BMW 7 Series vs Mercedes S-Class vs Jaguar XJ
Can the new BMW 7 Series unseat the Mercedes S-Class and Jaguar XJ to take the luxury car crown?
If you’re looking for the last word in luxury, a long-wheelbase limousine should still be top of your list, despite the boom in high-end SUVs. These extended executive cars are just that bit more discreet than an upmarket 4x4, but feature lavish interiors loaded with technology – and the latest business saloon to hit the market is the new BMW 7 Series.
The 7 Series isn’t restricted to advances in equipment, though, as this new model boasts improved safety, even more comfort and, for a business person with their eye on the bottom line, extra efficiency.
However, it’s not cheap, and neither are its rivals. For years, the Mercedes S-Class has been the model to beat, combining cutting-edge equipment with incredible luxury. The same is true of the current car, so BMW’s newcomer has a tough task on its hands.
The 7 Series has always been good to drive, too, and it faces a challenge from the sharp-handling Jaguar XJ – the British brand facelifted its flagship last year, with improvements across the board. But which of these cars reigns supreme in the super luxury saloon class?
The 7 Series’ key with its colour display is like a mini smartphone. It lets you set the climate control remotely, plus check the fuel range and the security status.
A smartphone app would do the job just as well, but it reinforces the car’s hi-tech feel, with features like gesture control letting you adjust the volume with a simple swish of your finger.
BMW’s £1,100 advanced parking pack makes manoeuvring a breeze. Not only does it feature a 360-degree camera, it allows you to park the saloon remotely. You can climb out of the car and simply let it park itself using the key – another brilliant innovation on this sixth-generation 7 Series.
The S-Class feels slightly roomier in the rear, helped by its higher roofline, but the 7 Series is close behind. Both get options for multi-way seat adjustment and plenty of hi-tech kit. The Jaguar isn’t as spacious, although it’s cosy rather than cramped.
First place: Mercedes S-Class
The S-Class cements its position at the top. While BMW’s new 7 Series comes close, rivalling it for technology, the Mercedes better mixes its futuristic feel with exquisite ride quality. It’s not quite as fast, but performance is more than adequate, plus it feels more special than its rivals in this test. On top of that, it’s the cheapest car here and comes with more equipment.
Second place: BMW 7 Series
Low emissions and inclusive servicing will help cut running costs, but while the 7 Series is also great to drive, it isn’t quite as special inside as the S-Class. There’s no faulting the gadgets on offer, although it feels more like an enlarged, expensive 5 Series than a bespoke flagship saloon. Still, good agility and comfort, plus lots of space, make it a brilliant business limousine.
Third place: Jaguar XJ
Despite its striking design, the XJ feels compromised in this company. There’s not as much space in the cabin or the boot, while the ride is simply too firm for a luxury saloon. It’s also the least efficient car here and falls short on cutting-edge kit. Yet the XJ is packed with old-school, upmarket charm and is great to drive.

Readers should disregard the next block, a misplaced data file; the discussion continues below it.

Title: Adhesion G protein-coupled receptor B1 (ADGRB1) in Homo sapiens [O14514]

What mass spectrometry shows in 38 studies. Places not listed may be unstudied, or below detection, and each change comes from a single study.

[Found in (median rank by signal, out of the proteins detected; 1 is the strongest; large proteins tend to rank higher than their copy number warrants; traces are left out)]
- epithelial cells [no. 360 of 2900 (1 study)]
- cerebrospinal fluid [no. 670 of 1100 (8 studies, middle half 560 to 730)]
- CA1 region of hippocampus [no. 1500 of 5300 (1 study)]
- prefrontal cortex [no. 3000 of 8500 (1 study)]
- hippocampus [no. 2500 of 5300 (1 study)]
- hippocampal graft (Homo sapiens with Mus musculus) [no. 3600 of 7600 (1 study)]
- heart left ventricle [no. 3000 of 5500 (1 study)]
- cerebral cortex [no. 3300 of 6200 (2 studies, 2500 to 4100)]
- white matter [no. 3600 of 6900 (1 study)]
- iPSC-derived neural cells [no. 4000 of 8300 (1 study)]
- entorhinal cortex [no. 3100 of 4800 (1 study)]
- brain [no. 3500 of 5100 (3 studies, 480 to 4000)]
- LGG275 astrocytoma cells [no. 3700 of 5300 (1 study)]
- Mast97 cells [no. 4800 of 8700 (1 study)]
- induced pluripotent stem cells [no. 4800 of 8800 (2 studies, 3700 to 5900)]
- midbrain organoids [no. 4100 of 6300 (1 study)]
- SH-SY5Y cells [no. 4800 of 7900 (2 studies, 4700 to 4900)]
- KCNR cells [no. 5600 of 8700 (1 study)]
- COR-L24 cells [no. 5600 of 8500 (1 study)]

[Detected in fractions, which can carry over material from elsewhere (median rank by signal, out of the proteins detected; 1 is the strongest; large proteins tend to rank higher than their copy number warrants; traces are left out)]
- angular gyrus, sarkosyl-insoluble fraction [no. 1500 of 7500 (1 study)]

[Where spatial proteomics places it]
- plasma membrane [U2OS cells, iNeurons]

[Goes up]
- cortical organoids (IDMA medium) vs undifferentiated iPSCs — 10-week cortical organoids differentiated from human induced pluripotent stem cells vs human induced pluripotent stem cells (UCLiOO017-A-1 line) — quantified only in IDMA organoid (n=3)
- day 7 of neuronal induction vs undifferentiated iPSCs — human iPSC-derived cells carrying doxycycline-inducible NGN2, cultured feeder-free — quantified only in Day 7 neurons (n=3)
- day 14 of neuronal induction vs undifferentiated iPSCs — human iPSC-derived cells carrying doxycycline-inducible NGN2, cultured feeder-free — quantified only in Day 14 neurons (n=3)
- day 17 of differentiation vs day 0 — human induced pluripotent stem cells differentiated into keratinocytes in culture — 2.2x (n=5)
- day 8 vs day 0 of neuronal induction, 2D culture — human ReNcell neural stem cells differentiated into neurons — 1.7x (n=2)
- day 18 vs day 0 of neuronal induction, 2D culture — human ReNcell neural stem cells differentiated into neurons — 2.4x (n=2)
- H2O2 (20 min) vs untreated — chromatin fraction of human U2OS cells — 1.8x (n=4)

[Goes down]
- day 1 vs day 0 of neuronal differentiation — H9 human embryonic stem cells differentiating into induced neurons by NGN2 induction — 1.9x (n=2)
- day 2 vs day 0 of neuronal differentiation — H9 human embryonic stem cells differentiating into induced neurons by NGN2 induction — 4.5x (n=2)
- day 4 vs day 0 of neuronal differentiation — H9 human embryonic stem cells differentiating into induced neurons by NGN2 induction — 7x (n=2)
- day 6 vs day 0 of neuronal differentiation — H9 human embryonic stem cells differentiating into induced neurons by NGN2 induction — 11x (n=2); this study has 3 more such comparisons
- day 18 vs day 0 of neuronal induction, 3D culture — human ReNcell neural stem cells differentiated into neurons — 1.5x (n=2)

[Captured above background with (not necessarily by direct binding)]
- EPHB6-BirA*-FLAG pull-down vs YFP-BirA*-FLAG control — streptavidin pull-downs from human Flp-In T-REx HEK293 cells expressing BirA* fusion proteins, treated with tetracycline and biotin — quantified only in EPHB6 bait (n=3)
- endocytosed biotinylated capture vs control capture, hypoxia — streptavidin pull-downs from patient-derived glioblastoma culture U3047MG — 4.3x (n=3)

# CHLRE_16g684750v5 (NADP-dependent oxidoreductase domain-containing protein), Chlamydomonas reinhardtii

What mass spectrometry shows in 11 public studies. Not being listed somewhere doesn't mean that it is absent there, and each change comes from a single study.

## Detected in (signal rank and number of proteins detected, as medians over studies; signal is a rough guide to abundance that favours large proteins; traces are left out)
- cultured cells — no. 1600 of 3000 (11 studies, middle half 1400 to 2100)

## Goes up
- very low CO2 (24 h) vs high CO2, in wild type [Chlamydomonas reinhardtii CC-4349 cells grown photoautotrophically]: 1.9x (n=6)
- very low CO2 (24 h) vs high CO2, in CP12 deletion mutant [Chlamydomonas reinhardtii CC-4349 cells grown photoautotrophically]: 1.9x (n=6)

Is it worth waiting for this model?
Audi A8L SE Executive 3.0 TDI LWB
Due: 2017 Price: £73,000 (est)Engine: 3.0 V6, 300bhp (est)
An all-new Audi A8 is due next year, with electric turbos for better response, more power and greater efficiency. It will debut the Piloted Drive autonomous tech, plus Audi’s latest design language.
|Mercedes S 350d AMG Line L||BMW 730Ld M Sport||Jaguar XJ 3.0 V6 D Portfolio LWB|
|On the road price/total as tested||£71,955/£115,140||£72,260/£101,305||£72,075/£88,220|
|Residual value (after 3yrs/36,000)||£32,301/44.9%||£28,499/39.4%||£28,772/39.9%|
|Annual tax liability std/higher rate||£3,875/£7,750||£3,460/£6,919||£4,630/£9,206|
|Annual fuel cost (12k/20k miles)||£1,487/£2,479||£1,747/£2,912||£1,580/£2,633|
|Ins. group/quote/road tax band/cost||46/£1,420/F/£145||46/£1,153/E/£130||50/£1,243/F/£185|
|Cost of 1st/2nd/3rd service||£41pm (3yrs)||5yrs/50k (included)||£229/£329/£229|
|Peak power/revs||254/3,600 bhp/rpm||261/4,000 bhp/rpm||296/4,000 bhp/rpm|
|Peak torque/revs||620/1,600 Nm/rpm||620/2,000 Nm/rpm||700/2,000 Nm/rpm|
|Transmission||9-spd auto/rwd||8-spd auto/rwd||8-spd auto/rwd|
|Fuel tank capacity/spare wheel||70 litres/repair kit||78 litres/run-flats||80 litres/space saver|
|Boot capacity||510 litres||515 litres||479 litres|
|Turning circle/drag coefficient||12.3 metres/N/A||12.8 metres/N/A||12.3 metres/N/A|
|Basic warranty (miles)/recovery||3yrs (unltd)/4yrs||3yrs (unltd)/3yrs||3yrs (unltd)/3yrs|
|Service intervals/UK dealers||15,500 miles (1yr)/136||Variable (2yrs)/153||16,000 miles (1yr)/97|
|Driver Power manufacturer/dealer pos.||11th/21st||14th/23rd||2nd/3rd|
|0-60/30-70mph||6.5/5.8 secs||6.2/5.3 secs||6.6/5.6 secs|
|30-50mph in 3rd/4th||2.6/3.4 secs||2.4/2.9 secs||2.4/2.9 secs|
|50-70mph in 5th/6th/7th/8th||4.4/5.4/7.2/11.4 secs||3.7/5.0/6.7/12.8 secs||3.8/4.8/6.5 secs/N/A|
|Top speed/rpm at 70mph||155mph*/1,200rpm||155mph*/1,350rpm||155mph/1,400rpm|
|Auto Express econ (mpg/mpl)/range||37.6/8.3/579 miles||32.0/7.0/549 miles||35.4/7.8/623 miles|
|Actual/claimed CO2/tax bracket||201/148g/km/27%||237/132g/km/24%||214/155g/km/29%|
|Auto box/stability/adapt cruise/AEB**||Yes/yes/£2,300/yes||Yes/yes/£2,960/£985||Y/y/y/£1,575^|
|Climate control/leather/heated seats||Yes/yes/yes||Yes/yes/yes||Yes/yes/yes|
|Metallic paint/LED lights/keyless go||Yes/yes/£1,490||Yes/yes/yes||Yes/yes/yes|